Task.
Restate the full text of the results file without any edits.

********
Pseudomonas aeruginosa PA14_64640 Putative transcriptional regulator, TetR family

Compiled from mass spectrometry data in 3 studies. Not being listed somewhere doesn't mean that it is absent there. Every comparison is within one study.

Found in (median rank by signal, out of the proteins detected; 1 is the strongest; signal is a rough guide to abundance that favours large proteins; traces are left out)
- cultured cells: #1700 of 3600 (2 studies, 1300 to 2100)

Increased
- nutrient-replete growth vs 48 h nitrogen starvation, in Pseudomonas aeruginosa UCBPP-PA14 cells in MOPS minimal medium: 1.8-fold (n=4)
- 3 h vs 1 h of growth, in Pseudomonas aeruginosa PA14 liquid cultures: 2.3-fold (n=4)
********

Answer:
Pseudomonas aeruginosa PA14_64640 Putative transcriptional regulator, TetR family

Compiled from mass spectrometry data in 3 studies. Not being listed somewhere doesn't mean that it is absent there. Every comparison is within one study.

Found in (median rank by signal, out of the proteins detected; 1 is the strongest; signal is a rough guide to abundance that favours large proteins; traces are left out)
- cultured cells: #1700 of 3600 (2 studies, 1300 to 2100)

Increased
- nutrient-replete growth vs 48 h nitrogen starvation, in Pseudomonas aeruginosa UCBPP-PA14 cells in MOPS minimal medium: 1.8-fold (n=4)
- 3 h vs 1 h of growth, in Pseudomonas aeruginosa PA14 liquid cultures: 2.3-fold (n=4)